The difference in grief

Eight years ago today, my dear friend Joe passed away. And next Sunday will mark the sixth anniversary of my beloved husband, Paul’s, death. And I am very aware of how different my emotions are for each death; for each set of memories.

Six years ago today, I came home and cried to my husband about how sad I was that my friend had been gone for two years. I was sad that I wasn’t more upset, as I felt I should be crying. But I was pleased that my memories of Joe brought me so much laughter. (Well, after the first six months anyhow, which were filled with mostly tears and restless sleep.)

I also cried to Paul about Joe’s partner who was surely missing him more than words could ever express. And that then led to a conversation about “moving forward” should tragedy strike our own happy home.

Little was I to know that a week later I would be experiencing the same devastating blow that Joe’s partner experienced two years prior.

And little did I know that the tears and restless nights would stretch far, far beyond six months.

I find it strange (yet oddly understandable) that I rarely cry when thinking about Joe these days; and mostly laugh on his birthday and the anniversary of his death when my experiences with thoughts of Paul are so different.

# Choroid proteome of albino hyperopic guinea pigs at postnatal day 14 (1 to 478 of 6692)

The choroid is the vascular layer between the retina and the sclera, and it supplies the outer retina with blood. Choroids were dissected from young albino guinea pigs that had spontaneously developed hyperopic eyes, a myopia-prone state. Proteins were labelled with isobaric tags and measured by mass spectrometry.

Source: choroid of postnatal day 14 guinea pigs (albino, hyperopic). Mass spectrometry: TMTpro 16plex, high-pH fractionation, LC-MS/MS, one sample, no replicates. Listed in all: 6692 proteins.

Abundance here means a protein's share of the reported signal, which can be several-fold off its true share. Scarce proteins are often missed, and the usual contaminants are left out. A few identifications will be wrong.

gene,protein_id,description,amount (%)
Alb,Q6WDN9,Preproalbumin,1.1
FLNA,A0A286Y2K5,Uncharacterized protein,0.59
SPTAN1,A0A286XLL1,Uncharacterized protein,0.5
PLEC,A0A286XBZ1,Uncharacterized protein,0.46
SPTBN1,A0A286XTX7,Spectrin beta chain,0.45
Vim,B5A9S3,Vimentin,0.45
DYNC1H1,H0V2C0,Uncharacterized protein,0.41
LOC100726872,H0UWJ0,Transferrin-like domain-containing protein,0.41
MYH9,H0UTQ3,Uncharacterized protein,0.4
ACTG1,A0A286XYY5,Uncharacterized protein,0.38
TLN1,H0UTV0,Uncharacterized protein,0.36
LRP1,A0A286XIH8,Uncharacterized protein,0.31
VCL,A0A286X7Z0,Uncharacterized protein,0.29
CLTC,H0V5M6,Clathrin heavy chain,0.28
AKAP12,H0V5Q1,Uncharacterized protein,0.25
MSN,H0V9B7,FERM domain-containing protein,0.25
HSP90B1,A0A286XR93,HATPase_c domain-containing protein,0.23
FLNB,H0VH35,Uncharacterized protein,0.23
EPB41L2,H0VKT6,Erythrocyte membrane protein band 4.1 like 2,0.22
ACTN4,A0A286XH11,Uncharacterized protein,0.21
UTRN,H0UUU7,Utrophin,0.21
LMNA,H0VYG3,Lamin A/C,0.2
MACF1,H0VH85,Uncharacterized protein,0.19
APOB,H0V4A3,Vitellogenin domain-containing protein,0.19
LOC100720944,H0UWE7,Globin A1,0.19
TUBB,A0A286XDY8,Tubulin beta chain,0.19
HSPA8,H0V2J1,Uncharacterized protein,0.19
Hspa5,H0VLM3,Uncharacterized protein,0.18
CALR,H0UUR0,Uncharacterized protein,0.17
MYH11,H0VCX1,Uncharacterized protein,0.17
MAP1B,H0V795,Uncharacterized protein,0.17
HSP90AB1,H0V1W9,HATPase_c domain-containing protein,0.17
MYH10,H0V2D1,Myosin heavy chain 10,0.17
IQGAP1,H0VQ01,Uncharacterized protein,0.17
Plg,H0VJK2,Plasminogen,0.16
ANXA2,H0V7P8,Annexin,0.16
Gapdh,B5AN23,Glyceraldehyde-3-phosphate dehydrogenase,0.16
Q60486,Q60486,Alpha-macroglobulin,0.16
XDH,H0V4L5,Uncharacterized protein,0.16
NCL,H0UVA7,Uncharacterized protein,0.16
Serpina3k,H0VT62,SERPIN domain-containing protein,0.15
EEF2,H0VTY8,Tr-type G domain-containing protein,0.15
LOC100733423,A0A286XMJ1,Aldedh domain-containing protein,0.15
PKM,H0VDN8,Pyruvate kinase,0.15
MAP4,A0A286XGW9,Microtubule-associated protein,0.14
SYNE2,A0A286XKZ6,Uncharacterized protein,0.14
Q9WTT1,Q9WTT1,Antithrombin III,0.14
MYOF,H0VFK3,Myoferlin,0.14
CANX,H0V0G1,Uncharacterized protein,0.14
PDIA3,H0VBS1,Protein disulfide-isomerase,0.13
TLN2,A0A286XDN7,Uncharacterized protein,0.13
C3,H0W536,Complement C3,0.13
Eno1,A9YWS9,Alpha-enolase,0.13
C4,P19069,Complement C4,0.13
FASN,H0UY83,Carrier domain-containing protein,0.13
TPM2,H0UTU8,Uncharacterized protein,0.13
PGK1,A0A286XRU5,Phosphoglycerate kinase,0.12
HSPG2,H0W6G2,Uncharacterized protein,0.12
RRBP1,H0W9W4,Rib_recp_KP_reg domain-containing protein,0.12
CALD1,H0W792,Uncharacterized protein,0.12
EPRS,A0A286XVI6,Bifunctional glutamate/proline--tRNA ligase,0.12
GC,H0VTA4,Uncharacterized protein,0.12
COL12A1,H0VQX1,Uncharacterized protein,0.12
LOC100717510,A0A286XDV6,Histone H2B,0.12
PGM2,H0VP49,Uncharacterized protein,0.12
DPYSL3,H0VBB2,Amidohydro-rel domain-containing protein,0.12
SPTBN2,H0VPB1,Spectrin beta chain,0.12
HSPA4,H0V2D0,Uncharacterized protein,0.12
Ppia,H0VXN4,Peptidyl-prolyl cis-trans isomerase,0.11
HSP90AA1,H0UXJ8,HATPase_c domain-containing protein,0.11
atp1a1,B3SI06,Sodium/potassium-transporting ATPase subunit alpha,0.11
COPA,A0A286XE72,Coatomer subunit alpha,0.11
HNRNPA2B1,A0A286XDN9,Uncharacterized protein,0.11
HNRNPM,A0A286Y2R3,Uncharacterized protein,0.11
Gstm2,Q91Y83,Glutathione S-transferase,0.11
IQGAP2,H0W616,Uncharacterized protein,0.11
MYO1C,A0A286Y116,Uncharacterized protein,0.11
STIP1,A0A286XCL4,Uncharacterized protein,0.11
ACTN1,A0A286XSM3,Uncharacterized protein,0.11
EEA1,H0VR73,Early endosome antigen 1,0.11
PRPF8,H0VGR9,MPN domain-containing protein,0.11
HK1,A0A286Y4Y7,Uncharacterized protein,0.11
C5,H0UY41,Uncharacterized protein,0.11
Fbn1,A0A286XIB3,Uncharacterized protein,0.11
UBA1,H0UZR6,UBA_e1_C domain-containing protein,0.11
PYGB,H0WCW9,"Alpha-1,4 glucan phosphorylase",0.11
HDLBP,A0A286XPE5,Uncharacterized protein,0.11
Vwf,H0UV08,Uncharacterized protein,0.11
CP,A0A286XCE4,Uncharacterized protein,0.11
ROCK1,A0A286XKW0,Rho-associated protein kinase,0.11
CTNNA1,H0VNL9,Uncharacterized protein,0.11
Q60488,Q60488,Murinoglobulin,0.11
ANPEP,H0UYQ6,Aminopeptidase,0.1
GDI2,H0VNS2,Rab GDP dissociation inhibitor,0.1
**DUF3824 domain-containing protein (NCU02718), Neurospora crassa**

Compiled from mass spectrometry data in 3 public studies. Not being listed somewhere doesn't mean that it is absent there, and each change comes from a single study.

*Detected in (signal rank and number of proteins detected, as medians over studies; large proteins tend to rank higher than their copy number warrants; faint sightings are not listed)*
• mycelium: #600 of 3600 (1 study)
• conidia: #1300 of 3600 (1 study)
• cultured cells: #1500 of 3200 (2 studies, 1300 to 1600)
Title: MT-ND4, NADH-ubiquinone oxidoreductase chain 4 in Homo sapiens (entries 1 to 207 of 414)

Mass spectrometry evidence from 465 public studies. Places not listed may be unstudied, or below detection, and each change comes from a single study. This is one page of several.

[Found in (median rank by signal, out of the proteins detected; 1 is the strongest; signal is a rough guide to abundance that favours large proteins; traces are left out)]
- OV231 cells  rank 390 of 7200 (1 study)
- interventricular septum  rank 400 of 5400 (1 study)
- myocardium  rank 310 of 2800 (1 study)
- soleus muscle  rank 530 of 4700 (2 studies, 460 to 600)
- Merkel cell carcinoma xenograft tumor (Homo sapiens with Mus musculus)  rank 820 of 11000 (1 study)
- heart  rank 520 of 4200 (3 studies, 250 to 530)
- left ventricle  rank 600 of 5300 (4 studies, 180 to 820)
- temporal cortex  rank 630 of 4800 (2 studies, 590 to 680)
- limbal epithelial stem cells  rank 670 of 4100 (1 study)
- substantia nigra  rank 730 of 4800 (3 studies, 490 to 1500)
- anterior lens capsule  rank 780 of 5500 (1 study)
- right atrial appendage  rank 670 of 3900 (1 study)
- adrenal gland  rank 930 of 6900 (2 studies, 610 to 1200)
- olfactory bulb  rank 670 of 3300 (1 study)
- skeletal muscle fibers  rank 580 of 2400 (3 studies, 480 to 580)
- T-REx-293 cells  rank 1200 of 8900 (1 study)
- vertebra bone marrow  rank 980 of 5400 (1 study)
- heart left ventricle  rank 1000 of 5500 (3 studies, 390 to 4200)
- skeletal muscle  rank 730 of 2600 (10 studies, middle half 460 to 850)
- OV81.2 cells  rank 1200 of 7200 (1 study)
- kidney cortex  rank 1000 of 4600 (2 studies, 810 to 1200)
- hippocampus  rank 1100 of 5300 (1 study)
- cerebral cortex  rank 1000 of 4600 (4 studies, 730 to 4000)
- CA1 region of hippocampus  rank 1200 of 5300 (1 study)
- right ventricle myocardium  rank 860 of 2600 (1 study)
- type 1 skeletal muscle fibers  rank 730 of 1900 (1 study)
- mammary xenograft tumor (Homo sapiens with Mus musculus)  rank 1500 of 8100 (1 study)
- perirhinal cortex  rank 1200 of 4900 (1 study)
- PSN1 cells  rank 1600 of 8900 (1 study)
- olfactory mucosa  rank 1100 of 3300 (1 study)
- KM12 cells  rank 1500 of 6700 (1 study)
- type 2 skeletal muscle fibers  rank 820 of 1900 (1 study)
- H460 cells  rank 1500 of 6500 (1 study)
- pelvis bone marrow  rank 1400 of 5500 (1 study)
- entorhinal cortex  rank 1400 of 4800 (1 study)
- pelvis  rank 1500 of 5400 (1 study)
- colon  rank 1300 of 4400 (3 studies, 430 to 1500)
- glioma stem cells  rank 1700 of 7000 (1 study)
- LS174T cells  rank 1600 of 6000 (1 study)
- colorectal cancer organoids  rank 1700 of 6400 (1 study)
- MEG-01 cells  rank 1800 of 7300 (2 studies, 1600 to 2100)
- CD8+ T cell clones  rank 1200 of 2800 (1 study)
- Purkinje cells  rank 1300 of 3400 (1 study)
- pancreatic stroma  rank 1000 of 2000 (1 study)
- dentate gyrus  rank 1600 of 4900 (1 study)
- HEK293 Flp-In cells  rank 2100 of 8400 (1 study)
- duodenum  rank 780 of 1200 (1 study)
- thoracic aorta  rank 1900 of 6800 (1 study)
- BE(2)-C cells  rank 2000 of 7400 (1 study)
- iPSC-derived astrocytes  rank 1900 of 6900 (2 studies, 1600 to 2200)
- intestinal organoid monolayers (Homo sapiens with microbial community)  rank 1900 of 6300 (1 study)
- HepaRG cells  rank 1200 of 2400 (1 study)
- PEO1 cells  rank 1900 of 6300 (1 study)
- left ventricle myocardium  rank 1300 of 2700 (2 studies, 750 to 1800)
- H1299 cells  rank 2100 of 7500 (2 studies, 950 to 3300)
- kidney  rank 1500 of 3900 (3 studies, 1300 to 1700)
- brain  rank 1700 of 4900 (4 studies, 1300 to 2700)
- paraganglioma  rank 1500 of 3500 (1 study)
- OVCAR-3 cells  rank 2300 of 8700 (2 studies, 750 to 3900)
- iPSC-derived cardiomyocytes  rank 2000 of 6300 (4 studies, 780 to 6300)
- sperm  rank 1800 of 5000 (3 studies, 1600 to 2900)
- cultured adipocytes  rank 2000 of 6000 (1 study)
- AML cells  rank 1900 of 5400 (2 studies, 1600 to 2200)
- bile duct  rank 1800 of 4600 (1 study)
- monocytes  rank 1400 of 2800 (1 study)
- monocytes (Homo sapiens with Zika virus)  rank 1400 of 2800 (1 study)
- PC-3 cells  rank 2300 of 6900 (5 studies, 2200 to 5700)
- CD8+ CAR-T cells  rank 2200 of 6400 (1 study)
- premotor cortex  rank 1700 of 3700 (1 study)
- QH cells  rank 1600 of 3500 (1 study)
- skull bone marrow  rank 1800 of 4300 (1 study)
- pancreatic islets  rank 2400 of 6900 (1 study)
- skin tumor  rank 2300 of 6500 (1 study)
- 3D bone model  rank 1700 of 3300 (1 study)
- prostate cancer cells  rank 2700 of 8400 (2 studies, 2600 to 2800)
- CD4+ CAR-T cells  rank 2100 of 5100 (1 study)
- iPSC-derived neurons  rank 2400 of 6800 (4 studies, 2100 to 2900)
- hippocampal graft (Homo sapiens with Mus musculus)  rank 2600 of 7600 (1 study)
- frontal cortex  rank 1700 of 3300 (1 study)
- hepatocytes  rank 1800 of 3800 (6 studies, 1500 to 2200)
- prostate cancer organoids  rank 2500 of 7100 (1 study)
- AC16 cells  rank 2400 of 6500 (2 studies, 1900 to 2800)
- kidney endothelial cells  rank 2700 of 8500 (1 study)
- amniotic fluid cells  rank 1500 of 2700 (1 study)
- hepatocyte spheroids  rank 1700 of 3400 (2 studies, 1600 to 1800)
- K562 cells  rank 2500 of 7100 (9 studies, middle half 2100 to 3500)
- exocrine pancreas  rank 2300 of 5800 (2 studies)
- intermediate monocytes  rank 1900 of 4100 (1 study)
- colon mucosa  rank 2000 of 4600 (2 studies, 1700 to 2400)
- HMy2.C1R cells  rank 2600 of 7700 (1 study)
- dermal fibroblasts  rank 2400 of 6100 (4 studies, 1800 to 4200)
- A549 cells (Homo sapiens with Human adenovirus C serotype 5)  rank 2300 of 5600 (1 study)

When I think of Paul, I often find myself misty-eyed (not always, not even most of the time, but often). And on Paul’s birthday and even more so on the anniversary of his death, I am beside myself with grief and even find myself crying quite a bit in the lead-up to these upsetting dates.

I no longer actively grieve for Joe, despite thinking of him often and missing him very much. Sure, I wish that Joe was here, playing an active role in my life, but his absence doesn’t impact my day-to-day life.

But I grieve for Paul. And I miss Paul desperately. And I’m lonely without him. Paul’s absence does impact my life, and it impacts it nearly every day.

Joe was a part of my life. Paul was my life.

Joe touched my heart. Paul opened my heart.

Joe made my soul happy. Paul made my soul sing with joy.

I loved Joe. I was in love with Paul. (And love him still.)

The simple fact is that my relationship with Paul – although much shorter than my friendship with Joe – was deeper and more meaningful than any relationship I’ve ever had.

Because marital love is different from friendship. Losing a spouse is different from losing a friend. For me, at least.

I miss Joe. And I am very aware that if Paul were here, I’d have an easier time missing my friend. And I also know that if Joe was here, he would have helped me cope with the loss of Paul.

I could really use one of them in my life right now. Although I’d rather have both!

I don’t really know what the point of this post is, other than to say that I’ve really been noticing the difference between how I grieve for different people in my life.

And, of course, to say that I miss Joe. I really do. He was a good friend, despite him and the rest of “the guys” tormenting the heck out of me! I was very blessed to have him in my life.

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